Alternatively, while reviewing voice messages stored in the mass memory 220, the recipient may wish to receive the voice message as a text-based facsimile at a facsimile terminal 245. By issuing the proper command to the voice mail center 125 using DTMF signals, the controller 210 can selectively direct the message to be converted to a text file by the voice/text conversion module 225, and the text file to be transmitted as a facsimile message to either a default facsimile number or a facsimile number communicated to the voice mail center 125 by the recipient during the phone call.

Responsive to a request to transmit a particular voice mail message as a text-based facsimile, the controller 210 routes the voice message stored in the mass memory 220 to the voice/text conversion module 225 which creates a text file and stores the text file in the mass memory 220. The controller 210 then retrieves the text file and incorporates the text file into a facsimile message directed to a facsimile terminal 245 associated with a particular facsimile number. At the completion of the phone call, the voice mail center 125 effectuates a phone call to the facsimile terminal 245 associated with the predetermined facsimile number via phone line 128 and transmits the facsimile message to the facsimile terminal in a manner well known in the art.

Referring now to FIG. 3, there is illustrated a flow diagram illustrating the operation of the voice mail center 125 storing a message from a calling party associated with, e.g., telephone terminal 110 for a recipient at, e.g., mobile station 120. At step 305, the calling party 110 attempts to call the recipient 120. The phone call is forwarded to voice mail center 125 pursuant to prior directions from the recipient 120 (step 310). At step 315, the voice mail center 125 informs the calling party 110 that the recipient is not available to answer the phone call and asks the calling party 110 to leave a voice mail message (step 315). If the calling party 110 chooses to leave message, the message is recorded and stored in the mass memory 220 (step 320), otherwise the process is terminated. It is recognized that the use of the Internet 135 or facsimile terminal 245 raises a number of security and privacy concerns. Although sophisticated encryption exists, a calling party 110 may not wish for the message to be transmitted over the Internet 135 or to a facsimile terminal 245. Therefore, at the completion of the message, the calling party 110 is asked if it is permissible to transmit the message to an email address or facsimile terminal, should the recipient so choose (step 325). If the calling party 110 indicates that the voice mail message should not be transmitted to an email address or a facsimile terminal 245, an indicator is associated with the message and also stored in the mass memory 220 (step 330) and the process is terminated.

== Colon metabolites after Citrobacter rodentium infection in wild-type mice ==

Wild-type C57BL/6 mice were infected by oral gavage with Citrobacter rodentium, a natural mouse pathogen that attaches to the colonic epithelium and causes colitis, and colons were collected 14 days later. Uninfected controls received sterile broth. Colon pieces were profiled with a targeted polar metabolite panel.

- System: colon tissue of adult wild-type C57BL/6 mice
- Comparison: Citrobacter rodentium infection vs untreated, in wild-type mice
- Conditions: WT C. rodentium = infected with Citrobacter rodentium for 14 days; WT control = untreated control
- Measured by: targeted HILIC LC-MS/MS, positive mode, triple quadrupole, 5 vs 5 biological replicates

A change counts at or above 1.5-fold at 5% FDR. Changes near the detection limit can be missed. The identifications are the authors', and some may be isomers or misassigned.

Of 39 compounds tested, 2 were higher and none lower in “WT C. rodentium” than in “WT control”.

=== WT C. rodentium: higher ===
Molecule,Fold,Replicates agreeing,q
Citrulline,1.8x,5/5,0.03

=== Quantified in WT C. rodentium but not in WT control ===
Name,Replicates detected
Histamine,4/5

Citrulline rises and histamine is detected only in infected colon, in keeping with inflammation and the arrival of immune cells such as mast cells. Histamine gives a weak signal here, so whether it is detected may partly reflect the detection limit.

On the other hand, if the calling party 110 indicates that the message can be transmitted to an email address or a facsimile machine 245, the voice message can be converted to text and transmitted to an email address or facsimile terminal 245, if and when the recipient so requests. It is noted that in order to convert a calling party's voice message to a text-based message, it is necessary for the calling party 110 to initially provide a collection voice samples of known text read aloud by the calling party 110. The collection of voice samples can later be used by the voice/text conversion module 225 to convert the voice message to a text-based message. Accordingly, the calling party 110 is requested to provide a collection of voice samples during step 335, which are associated with the voice message and stored in the mass memory 220 (step 340), thereby completing the process.

The collection of voice samples from the calling party 110 can be provided in a number of ways. For example, in one embodiment, the calling party 110 provides the voice samples by reading aloud particular words at the prompt of the voice mail center during step 335. In another embodiment, frequently calling parties 110 may at a prior time, establish a collection of voice samples stored in mass memory 220. During step 335, the calling party 110 merely identifies themselves or provides an identification number associated with their collection of voice samples.

Referring now to FIG. 4, there is illustrated a flow diagram illustrating the operation of the voice mail center 125 transmitting a voice mail message stored in mass memory 220, responsive to the commands issued by a recipient at mobile station 120. At step 403, the recipient establishes a phone call from the mobile station 120 to the voice mail center 125. After establishing the phone call, the voice mail center 125 prompts the recipient 120 to identify themselves and commence reviewing any messages (step 406). During step 409, the controller determines if there are any messages in the mass memory 220 that have not been reviewed by the recipient 120. If there are no voice messages that have not been reviewed by the recipient 120, the process is terminated.